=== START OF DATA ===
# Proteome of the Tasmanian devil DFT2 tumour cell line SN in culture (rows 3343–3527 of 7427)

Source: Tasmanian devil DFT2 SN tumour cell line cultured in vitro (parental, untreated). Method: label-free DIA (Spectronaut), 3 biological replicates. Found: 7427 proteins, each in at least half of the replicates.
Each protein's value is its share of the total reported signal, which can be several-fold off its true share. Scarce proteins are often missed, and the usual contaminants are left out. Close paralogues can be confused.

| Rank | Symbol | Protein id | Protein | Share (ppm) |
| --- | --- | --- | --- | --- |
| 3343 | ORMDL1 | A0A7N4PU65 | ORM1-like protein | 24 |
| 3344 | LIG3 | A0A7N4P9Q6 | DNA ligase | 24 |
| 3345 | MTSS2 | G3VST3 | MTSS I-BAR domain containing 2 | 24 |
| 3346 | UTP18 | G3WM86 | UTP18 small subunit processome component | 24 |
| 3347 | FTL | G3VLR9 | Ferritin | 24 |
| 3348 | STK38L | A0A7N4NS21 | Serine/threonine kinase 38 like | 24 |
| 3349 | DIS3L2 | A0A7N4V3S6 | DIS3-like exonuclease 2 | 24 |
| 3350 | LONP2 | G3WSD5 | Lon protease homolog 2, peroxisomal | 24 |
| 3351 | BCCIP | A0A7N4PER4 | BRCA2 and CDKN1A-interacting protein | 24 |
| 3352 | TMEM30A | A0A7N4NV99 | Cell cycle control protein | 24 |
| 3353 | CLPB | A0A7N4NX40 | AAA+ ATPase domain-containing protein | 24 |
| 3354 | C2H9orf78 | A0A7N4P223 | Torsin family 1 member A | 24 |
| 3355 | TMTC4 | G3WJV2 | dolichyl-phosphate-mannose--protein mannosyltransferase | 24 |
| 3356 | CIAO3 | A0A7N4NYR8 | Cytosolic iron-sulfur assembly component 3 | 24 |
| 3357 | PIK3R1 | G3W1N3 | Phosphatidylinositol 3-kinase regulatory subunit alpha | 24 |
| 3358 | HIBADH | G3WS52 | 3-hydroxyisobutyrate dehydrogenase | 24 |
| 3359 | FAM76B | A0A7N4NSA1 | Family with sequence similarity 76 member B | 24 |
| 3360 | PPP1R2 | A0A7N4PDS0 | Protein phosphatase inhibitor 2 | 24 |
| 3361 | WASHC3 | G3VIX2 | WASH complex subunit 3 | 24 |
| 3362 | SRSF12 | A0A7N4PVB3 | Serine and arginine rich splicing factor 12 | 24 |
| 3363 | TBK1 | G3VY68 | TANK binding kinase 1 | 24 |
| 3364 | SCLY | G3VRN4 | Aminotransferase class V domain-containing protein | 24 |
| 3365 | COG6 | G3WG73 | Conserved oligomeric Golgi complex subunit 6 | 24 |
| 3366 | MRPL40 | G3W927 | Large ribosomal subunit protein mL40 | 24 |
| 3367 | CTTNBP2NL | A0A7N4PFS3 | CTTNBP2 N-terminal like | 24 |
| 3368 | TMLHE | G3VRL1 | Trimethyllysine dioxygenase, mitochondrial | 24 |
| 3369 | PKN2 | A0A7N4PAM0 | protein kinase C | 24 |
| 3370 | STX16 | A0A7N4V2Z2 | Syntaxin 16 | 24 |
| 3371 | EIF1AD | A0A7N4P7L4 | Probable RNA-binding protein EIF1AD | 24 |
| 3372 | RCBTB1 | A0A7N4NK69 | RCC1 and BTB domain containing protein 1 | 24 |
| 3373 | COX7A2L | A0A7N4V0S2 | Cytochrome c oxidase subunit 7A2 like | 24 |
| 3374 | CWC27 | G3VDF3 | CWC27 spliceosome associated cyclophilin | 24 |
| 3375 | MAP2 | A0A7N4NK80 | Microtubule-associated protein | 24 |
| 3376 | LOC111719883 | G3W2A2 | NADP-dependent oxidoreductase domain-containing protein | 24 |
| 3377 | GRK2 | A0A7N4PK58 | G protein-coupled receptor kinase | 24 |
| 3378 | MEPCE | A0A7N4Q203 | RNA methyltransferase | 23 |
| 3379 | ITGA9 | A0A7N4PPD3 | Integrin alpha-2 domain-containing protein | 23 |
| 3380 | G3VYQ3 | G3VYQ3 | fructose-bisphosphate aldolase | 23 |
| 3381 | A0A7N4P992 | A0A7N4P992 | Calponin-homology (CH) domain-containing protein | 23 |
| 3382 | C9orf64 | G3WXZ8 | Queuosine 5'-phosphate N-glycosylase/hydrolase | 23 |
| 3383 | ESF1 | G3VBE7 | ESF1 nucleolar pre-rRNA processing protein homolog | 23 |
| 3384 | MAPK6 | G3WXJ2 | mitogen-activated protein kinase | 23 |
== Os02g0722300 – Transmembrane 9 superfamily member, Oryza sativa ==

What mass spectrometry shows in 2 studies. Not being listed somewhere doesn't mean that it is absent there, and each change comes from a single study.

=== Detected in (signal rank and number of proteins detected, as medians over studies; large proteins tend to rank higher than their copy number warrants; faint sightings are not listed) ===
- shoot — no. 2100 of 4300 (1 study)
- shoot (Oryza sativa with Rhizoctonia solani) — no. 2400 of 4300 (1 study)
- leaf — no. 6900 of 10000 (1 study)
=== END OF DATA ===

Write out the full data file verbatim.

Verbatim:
# Proteome of the Tasmanian devil DFT2 tumour cell line SN in culture (rows 3343–3527 of 7427)

Source: Tasmanian devil DFT2 SN tumour cell line cultured in vitro (parental, untreated). Method: label-free DIA (Spectronaut), 3 biological replicates. Found: 7427 proteins, each in at least half of the replicates.
Each protein's value is its share of the total reported signal, which can be several-fold off its true share. Scarce proteins are often missed, and the usual contaminants are left out. Close paralogues can be confused.

| Rank | Symbol | Protein id | Protein | Share (ppm) |
| --- | --- | --- | --- | --- |
| 3343 | ORMDL1 | A0A7N4PU65 | ORM1-like protein | 24 |
| 3344 | LIG3 | A0A7N4P9Q6 | DNA ligase | 24 |
| 3345 | MTSS2 | G3VST3 | MTSS I-BAR domain containing 2 | 24 |
| 3346 | UTP18 | G3WM86 | UTP18 small subunit processome component | 24 |
| 3347 | FTL | G3VLR9 | Ferritin | 24 |
| 3348 | STK38L | A0A7N4NS21 | Serine/threonine kinase 38 like | 24 |
| 3349 | DIS3L2 | A0A7N4V3S6 | DIS3-like exonuclease 2 | 24 |
| 3350 | LONP2 | G3WSD5 | Lon protease homolog 2, peroxisomal | 24 |
| 3351 | BCCIP | A0A7N4PER4 | BRCA2 and CDKN1A-interacting protein | 24 |
| 3352 | TMEM30A | A0A7N4NV99 | Cell cycle control protein | 24 |
| 3353 | CLPB | A0A7N4NX40 | AAA+ ATPase domain-containing protein | 24 |
| 3354 | C2H9orf78 | A0A7N4P223 | Torsin family 1 member A | 24 |
| 3355 | TMTC4 | G3WJV2 | dolichyl-phosphate-mannose--protein mannosyltransferase | 24 |
| 3356 | CIAO3 | A0A7N4NYR8 | Cytosolic iron-sulfur assembly component 3 | 24 |
| 3357 | PIK3R1 | G3W1N3 | Phosphatidylinositol 3-kinase regulatory subunit alpha | 24 |
| 3358 | HIBADH | G3WS52 | 3-hydroxyisobutyrate dehydrogenase | 24 |
| 3359 | FAM76B | A0A7N4NSA1 | Family with sequence similarity 76 member B | 24 |
| 3360 | PPP1R2 | A0A7N4PDS0 | Protein phosphatase inhibitor 2 | 24 |
| 3361 | WASHC3 | G3VIX2 | WASH complex subunit 3 | 24 |
| 3362 | SRSF12 | A0A7N4PVB3 | Serine and arginine rich splicing factor 12 | 24 |
| 3363 | TBK1 | G3VY68 | TANK binding kinase 1 | 24 |
| 3364 | SCLY | G3VRN4 | Aminotransferase class V domain-containing protein | 24 |
| 3365 | COG6 | G3WG73 | Conserved oligomeric Golgi complex subunit 6 | 24 |
| 3366 | MRPL40 | G3W927 | Large ribosomal subunit protein mL40 | 24 |
| 3367 | CTTNBP2NL | A0A7N4PFS3 | CTTNBP2 N-terminal like | 24 |
| 3368 | TMLHE | G3VRL1 | Trimethyllysine dioxygenase, mitochondrial | 24 |
| 3369 | PKN2 | A0A7N4PAM0 | protein kinase C | 24 |
| 3370 | STX16 | A0A7N4V2Z2 | Syntaxin 16 | 24 |
| 3371 | EIF1AD | A0A7N4P7L4 | Probable RNA-binding protein EIF1AD | 24 |
| 3372 | RCBTB1 | A0A7N4NK69 | RCC1 and BTB domain containing protein 1 | 24 |
| 3373 | COX7A2L | A0A7N4V0S2 | Cytochrome c oxidase subunit 7A2 like | 24 |
| 3374 | CWC27 | G3VDF3 | CWC27 spliceosome associated cyclophilin | 24 |
| 3375 | MAP2 | A0A7N4NK80 | Microtubule-associated protein | 24 |
| 3376 | LOC111719883 | G3W2A2 | NADP-dependent oxidoreductase domain-containing protein | 24 |
| 3377 | GRK2 | A0A7N4PK58 | G protein-coupled receptor kinase | 24 |
| 3378 | MEPCE | A0A7N4Q203 | RNA methyltransferase | 23 |
| 3379 | ITGA9 | A0A7N4PPD3 | Integrin alpha-2 domain-containing protein | 23 |
| 3380 | G3VYQ3 | G3VYQ3 | fructose-bisphosphate aldolase | 23 |
| 3381 | A0A7N4P992 | A0A7N4P992 | Calponin-homology (CH) domain-containing protein | 23 |
| 3382 | C9orf64 | G3WXZ8 | Queuosine 5'-phosphate N-glycosylase/hydrolase | 23 |
| 3383 | ESF1 | G3VBE7 | ESF1 nucleolar pre-rRNA processing protein homolog | 23 |
| 3384 | MAPK6 | G3WXJ2 | mitogen-activated protein kinase | 23 |
== Os02g0722300 – Transmembrane 9 superfamily member, Oryza sativa ==

What mass spectrometry shows in 2 studies. Not being listed somewhere doesn't mean that it is absent there, and each change comes from a single study.

=== Detected in (signal rank and number of proteins detected, as medians over studies; large proteins tend to rank higher than their copy number warrants; faint sightings are not listed) ===
- shoot — no. 2100 of 4300 (1 study)
- shoot (Oryza sativa with Rhizoctonia solani) — no. 2400 of 4300 (1 study)
- leaf — no. 6900 of 10000 (1 study)